2, Southern University of Science and Technology, Shenzhen, , China
3, University of Michigan, Troy, Michigan, United States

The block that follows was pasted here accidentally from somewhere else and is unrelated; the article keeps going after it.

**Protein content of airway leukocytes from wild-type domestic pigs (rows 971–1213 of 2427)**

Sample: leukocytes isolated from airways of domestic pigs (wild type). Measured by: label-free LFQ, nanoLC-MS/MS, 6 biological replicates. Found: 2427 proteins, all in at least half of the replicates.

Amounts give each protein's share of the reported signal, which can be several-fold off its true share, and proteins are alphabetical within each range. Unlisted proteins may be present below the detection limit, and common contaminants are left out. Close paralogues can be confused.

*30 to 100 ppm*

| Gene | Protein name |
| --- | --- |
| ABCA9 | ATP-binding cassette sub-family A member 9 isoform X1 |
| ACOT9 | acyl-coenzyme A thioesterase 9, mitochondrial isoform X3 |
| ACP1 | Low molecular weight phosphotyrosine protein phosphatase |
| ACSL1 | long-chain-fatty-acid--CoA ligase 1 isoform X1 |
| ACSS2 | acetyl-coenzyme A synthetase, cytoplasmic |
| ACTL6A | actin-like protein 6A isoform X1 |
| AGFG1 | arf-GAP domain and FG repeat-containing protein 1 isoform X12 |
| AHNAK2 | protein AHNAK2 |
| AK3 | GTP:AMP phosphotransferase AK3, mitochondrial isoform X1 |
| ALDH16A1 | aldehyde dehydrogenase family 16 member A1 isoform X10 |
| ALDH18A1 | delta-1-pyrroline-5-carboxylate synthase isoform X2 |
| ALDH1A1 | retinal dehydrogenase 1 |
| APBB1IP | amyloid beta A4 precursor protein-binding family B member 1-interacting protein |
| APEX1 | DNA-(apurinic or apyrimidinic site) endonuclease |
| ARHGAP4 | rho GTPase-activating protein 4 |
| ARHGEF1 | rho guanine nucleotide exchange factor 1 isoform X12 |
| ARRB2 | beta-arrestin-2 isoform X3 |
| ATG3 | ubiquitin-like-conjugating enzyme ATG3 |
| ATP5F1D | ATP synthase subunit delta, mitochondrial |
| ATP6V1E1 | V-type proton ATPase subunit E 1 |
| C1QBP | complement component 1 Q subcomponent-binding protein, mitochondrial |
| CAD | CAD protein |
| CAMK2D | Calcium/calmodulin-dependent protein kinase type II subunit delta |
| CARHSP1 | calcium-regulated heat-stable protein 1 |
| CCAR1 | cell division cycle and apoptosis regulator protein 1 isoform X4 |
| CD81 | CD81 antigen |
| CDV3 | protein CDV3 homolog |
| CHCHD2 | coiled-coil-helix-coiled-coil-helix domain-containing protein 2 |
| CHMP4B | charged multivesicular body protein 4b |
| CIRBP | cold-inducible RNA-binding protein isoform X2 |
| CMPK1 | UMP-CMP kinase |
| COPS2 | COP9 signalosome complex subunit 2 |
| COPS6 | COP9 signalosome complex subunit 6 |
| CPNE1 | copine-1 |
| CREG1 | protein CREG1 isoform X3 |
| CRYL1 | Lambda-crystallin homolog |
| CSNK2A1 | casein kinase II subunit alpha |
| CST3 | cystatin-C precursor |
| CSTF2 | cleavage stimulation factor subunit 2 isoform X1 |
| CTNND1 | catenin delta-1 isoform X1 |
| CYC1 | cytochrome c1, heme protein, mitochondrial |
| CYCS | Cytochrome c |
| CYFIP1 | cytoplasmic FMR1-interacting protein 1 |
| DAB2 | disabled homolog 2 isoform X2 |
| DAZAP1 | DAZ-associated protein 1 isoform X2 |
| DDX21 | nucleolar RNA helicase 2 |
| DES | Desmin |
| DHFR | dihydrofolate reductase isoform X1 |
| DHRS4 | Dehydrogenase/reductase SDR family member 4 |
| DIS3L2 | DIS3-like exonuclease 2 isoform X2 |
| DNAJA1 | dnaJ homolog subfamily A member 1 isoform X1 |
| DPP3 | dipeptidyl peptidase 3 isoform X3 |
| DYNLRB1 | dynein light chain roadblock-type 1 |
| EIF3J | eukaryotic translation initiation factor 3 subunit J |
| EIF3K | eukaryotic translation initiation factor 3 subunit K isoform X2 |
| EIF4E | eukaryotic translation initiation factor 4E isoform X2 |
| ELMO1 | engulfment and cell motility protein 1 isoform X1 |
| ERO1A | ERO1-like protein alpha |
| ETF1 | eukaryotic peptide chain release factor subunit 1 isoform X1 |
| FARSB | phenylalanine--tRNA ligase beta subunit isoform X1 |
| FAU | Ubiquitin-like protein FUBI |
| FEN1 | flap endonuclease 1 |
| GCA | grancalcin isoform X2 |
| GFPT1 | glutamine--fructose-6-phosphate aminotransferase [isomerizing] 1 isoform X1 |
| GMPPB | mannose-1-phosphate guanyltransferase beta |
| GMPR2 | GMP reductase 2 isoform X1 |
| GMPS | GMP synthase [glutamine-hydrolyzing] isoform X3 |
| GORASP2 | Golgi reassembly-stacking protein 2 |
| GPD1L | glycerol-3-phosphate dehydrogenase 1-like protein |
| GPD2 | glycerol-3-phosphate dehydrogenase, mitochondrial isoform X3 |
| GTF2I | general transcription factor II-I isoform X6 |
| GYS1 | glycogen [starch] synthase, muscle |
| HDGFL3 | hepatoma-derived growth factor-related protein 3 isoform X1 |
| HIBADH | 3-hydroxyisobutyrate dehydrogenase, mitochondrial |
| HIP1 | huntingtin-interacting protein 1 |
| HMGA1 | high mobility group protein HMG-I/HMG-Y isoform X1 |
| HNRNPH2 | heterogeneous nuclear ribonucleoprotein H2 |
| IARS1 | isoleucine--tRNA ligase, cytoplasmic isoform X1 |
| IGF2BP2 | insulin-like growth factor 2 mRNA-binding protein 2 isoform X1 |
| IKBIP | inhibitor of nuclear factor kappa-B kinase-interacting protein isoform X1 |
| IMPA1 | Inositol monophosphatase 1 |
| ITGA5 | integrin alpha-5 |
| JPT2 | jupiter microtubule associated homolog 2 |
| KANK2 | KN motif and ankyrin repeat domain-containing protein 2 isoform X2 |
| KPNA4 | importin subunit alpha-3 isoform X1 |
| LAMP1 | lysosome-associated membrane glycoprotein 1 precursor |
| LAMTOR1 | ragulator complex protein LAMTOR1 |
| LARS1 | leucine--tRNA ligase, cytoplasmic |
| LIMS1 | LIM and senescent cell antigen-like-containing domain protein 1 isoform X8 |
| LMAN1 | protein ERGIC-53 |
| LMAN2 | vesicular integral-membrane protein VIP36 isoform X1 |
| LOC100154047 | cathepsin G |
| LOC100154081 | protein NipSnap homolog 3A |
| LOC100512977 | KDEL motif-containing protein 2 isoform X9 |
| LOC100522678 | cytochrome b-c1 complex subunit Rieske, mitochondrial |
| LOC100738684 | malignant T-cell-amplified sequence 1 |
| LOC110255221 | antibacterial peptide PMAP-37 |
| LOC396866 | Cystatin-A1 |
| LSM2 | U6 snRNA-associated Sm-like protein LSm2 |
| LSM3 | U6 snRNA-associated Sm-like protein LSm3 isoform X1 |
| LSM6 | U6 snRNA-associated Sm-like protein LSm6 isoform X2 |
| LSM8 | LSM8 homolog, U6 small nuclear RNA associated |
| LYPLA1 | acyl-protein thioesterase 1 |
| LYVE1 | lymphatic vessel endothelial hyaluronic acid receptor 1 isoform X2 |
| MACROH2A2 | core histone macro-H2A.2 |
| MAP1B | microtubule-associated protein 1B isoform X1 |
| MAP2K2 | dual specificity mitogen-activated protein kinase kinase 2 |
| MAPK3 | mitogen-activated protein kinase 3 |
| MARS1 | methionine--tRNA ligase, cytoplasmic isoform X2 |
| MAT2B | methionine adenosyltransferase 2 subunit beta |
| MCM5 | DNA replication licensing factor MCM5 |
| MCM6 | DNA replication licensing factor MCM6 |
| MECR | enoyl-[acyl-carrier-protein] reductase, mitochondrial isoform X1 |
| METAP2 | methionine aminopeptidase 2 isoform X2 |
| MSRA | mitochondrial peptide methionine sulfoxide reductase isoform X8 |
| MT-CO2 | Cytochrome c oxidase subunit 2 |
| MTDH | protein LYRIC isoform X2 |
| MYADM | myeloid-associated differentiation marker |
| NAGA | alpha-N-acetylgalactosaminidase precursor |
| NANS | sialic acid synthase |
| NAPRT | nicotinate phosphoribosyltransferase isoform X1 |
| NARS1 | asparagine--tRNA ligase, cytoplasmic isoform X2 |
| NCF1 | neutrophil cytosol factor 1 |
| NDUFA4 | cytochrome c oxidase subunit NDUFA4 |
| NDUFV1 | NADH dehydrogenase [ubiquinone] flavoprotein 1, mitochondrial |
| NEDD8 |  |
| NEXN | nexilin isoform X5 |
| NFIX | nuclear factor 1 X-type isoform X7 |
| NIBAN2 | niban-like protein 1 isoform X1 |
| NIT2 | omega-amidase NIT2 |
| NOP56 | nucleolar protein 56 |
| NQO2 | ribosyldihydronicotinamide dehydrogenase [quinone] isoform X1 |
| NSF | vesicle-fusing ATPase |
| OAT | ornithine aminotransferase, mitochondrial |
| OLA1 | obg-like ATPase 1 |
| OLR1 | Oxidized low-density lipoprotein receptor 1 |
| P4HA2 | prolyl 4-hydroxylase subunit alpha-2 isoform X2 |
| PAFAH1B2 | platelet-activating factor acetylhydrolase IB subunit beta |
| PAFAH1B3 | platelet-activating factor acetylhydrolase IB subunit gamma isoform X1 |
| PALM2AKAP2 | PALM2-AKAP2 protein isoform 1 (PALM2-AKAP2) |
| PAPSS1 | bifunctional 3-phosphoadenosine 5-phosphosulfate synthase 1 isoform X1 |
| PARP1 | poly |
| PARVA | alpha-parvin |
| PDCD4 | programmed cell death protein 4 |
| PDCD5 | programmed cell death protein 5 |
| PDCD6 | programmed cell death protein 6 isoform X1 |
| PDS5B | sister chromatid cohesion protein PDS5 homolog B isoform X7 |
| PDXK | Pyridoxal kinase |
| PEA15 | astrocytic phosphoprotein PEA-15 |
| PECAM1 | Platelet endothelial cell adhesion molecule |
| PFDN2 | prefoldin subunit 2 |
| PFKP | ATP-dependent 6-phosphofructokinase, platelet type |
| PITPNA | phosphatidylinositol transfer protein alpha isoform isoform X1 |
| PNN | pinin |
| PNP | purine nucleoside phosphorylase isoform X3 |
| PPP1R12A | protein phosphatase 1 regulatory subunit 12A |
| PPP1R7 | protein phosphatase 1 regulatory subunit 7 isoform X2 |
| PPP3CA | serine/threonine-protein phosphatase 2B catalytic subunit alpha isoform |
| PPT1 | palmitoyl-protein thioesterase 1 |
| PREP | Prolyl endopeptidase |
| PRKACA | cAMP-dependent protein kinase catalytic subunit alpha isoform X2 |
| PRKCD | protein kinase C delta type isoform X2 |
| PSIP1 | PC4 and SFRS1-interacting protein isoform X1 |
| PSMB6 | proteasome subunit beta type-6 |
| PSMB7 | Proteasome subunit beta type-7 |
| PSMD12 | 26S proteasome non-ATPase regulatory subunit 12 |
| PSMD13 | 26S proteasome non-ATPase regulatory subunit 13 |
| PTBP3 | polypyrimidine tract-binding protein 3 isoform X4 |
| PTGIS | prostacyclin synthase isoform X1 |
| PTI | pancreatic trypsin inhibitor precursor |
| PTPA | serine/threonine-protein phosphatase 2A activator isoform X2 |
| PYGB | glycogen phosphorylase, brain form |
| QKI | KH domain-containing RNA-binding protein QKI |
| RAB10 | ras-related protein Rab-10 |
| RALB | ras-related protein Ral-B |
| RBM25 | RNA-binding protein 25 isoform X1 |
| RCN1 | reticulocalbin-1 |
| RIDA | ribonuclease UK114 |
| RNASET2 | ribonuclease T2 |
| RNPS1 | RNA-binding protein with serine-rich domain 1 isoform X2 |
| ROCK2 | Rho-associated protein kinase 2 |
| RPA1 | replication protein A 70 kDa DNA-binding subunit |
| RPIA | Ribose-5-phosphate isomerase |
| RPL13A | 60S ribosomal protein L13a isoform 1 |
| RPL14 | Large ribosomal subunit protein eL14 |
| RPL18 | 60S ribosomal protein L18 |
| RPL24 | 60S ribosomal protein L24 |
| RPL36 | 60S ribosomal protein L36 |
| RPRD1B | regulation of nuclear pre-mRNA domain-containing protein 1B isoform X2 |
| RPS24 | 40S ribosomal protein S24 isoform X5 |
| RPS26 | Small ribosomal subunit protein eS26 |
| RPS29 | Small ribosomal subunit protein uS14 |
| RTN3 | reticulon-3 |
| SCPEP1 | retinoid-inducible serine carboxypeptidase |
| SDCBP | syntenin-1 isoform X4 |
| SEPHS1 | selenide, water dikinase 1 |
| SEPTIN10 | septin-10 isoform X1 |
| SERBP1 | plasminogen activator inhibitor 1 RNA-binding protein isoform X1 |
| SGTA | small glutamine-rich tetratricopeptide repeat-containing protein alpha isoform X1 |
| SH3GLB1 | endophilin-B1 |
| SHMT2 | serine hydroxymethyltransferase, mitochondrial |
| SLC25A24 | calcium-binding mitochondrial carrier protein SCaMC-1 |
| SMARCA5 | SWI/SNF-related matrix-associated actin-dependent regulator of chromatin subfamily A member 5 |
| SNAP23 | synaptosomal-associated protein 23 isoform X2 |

High-throughput explorations of novel thermoelectric materials based on the Materials Genome Initiative paradigm only focus on digging into the structure-property space using nonglobal indicators to design materials with tunable electrical and thermal transport properties. As the genomic units, following the biogene tradition, such indicators include localized crystal structural blocks in real space or band degeneracy at certain points in reciprocal space. However, this nonglobal approach does not consider how real materials differentiate from others. Here, we successfully develops a strategy of using entropy as the global gene-like performance indicator that shows how multicomponent thermoelectric materials with high entropy can be designed via a high-throughput screening method. Optimizing entropy works as an effective guide to greatly improve the thermoelectric performance through either a significantly depressed lattice thermal conductivity down to its theoretical minimum value and/or via enhancing the crystal structure symmetry to yield large Seebeck coefficients. The entropy engineering using multicomponent crystal structures or other possible techniques provides a new avenue for an improvement of the thermoelectric performance beyond the current methods and approaches.